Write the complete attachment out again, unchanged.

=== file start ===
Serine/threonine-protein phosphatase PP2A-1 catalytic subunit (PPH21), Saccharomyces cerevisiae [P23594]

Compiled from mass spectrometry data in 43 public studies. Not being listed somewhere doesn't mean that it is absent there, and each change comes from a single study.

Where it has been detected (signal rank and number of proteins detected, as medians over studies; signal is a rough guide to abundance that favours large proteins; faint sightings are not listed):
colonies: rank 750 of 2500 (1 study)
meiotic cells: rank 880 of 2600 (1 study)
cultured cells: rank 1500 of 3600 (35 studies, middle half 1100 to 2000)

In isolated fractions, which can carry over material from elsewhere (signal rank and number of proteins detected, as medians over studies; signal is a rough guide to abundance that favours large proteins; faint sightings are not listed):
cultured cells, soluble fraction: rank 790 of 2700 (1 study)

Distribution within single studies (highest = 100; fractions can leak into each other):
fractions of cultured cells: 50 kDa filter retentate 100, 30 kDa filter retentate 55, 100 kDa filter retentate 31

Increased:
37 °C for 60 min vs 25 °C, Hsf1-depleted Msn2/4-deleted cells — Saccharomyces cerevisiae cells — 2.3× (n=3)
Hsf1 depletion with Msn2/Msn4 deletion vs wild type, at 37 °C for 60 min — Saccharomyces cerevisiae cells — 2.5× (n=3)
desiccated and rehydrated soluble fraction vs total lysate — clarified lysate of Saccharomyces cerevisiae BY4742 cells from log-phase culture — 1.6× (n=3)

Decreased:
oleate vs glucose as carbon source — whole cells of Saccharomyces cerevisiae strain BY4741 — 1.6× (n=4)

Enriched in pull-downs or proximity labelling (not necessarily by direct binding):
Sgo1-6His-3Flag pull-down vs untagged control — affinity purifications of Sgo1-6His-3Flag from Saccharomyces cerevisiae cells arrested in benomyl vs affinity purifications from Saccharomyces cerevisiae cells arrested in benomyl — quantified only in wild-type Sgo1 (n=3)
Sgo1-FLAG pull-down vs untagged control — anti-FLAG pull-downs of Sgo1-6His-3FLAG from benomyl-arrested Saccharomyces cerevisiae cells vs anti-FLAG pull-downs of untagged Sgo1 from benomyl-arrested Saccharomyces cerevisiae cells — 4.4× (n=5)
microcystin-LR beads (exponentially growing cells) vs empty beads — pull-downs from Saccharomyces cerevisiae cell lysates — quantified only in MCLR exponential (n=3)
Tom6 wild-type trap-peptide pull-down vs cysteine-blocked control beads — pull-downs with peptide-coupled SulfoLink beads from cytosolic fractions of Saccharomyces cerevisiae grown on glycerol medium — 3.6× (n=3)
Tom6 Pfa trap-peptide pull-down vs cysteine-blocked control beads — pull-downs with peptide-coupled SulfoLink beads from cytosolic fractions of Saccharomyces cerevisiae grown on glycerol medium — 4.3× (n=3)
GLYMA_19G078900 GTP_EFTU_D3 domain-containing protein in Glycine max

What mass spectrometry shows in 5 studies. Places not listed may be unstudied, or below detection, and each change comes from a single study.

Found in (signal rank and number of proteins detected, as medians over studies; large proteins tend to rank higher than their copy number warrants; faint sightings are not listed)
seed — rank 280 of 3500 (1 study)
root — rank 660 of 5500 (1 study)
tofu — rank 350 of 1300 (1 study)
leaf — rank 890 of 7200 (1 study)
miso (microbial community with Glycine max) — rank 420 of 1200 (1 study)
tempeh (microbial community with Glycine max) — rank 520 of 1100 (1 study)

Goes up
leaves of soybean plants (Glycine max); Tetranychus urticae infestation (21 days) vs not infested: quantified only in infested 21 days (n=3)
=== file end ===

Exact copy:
Serine/threonine-protein phosphatase PP2A-1 catalytic subunit (PPH21), Saccharomyces cerevisiae [P23594]

Compiled from mass spectrometry data in 43 public studies. Not being listed somewhere doesn't mean that it is absent there, and each change comes from a single study.

Where it has been detected (signal rank and number of proteins detected, as medians over studies; signal is a rough guide to abundance that favours large proteins; faint sightings are not listed):
colonies: rank 750 of 2500 (1 study)
meiotic cells: rank 880 of 2600 (1 study)
cultured cells: rank 1500 of 3600 (35 studies, middle half 1100 to 2000)

In isolated fractions, which can carry over material from elsewhere (signal rank and number of proteins detected, as medians over studies; signal is a rough guide to abundance that favours large proteins; faint sightings are not listed):
cultured cells, soluble fraction: rank 790 of 2700 (1 study)

Distribution within single studies (highest = 100; fractions can leak into each other):
fractions of cultured cells: 50 kDa filter retentate 100, 30 kDa filter retentate 55, 100 kDa filter retentate 31

Increased:
37 °C for 60 min vs 25 °C, Hsf1-depleted Msn2/4-deleted cells — Saccharomyces cerevisiae cells — 2.3× (n=3)
Hsf1 depletion with Msn2/Msn4 deletion vs wild type, at 37 °C for 60 min — Saccharomyces cerevisiae cells — 2.5× (n=3)
desiccated and rehydrated soluble fraction vs total lysate — clarified lysate of Saccharomyces cerevisiae BY4742 cells from log-phase culture — 1.6× (n=3)

Decreased:
oleate vs glucose as carbon source — whole cells of Saccharomyces cerevisiae strain BY4741 — 1.6× (n=4)

Enriched in pull-downs or proximity labelling (not necessarily by direct binding):
Sgo1-6His-3Flag pull-down vs untagged control — affinity purifications of Sgo1-6His-3Flag from Saccharomyces cerevisiae cells arrested in benomyl vs affinity purifications from Saccharomyces cerevisiae cells arrested in benomyl — quantified only in wild-type Sgo1 (n=3)
Sgo1-FLAG pull-down vs untagged control — anti-FLAG pull-downs of Sgo1-6His-3FLAG from benomyl-arrested Saccharomyces cerevisiae cells vs anti-FLAG pull-downs of untagged Sgo1 from benomyl-arrested Saccharomyces cerevisiae cells — 4.4× (n=5)
microcystin-LR beads (exponentially growing cells) vs empty beads — pull-downs from Saccharomyces cerevisiae cell lysates — quantified only in MCLR exponential (n=3)
Tom6 wild-type trap-peptide pull-down vs cysteine-blocked control beads — pull-downs with peptide-coupled SulfoLink beads from cytosolic fractions of Saccharomyces cerevisiae grown on glycerol medium — 3.6× (n=3)
Tom6 Pfa trap-peptide pull-down vs cysteine-blocked control beads — pull-downs with peptide-coupled SulfoLink beads from cytosolic fractions of Saccharomyces cerevisiae grown on glycerol medium — 4.3× (n=3)
GLYMA_19G078900 GTP_EFTU_D3 domain-containing protein in Glycine max

What mass spectrometry shows in 5 studies. Places not listed may be unstudied, or below detection, and each change comes from a single study.

Found in (signal rank and number of proteins detected, as medians over studies; large proteins tend to rank higher than their copy number warrants; faint sightings are not listed)
seed — rank 280 of 3500 (1 study)
root — rank 660 of 5500 (1 study)
tofu — rank 350 of 1300 (1 study)
leaf — rank 890 of 7200 (1 study)
miso (microbial community with Glycine max) — rank 420 of 1200 (1 study)
tempeh (microbial community with Glycine max) — rank 520 of 1100 (1 study)

Goes up
leaves of soybean plants (Glycine max); Tetranychus urticae infestation (21 days) vs not infested: quantified only in infested 21 days (n=3)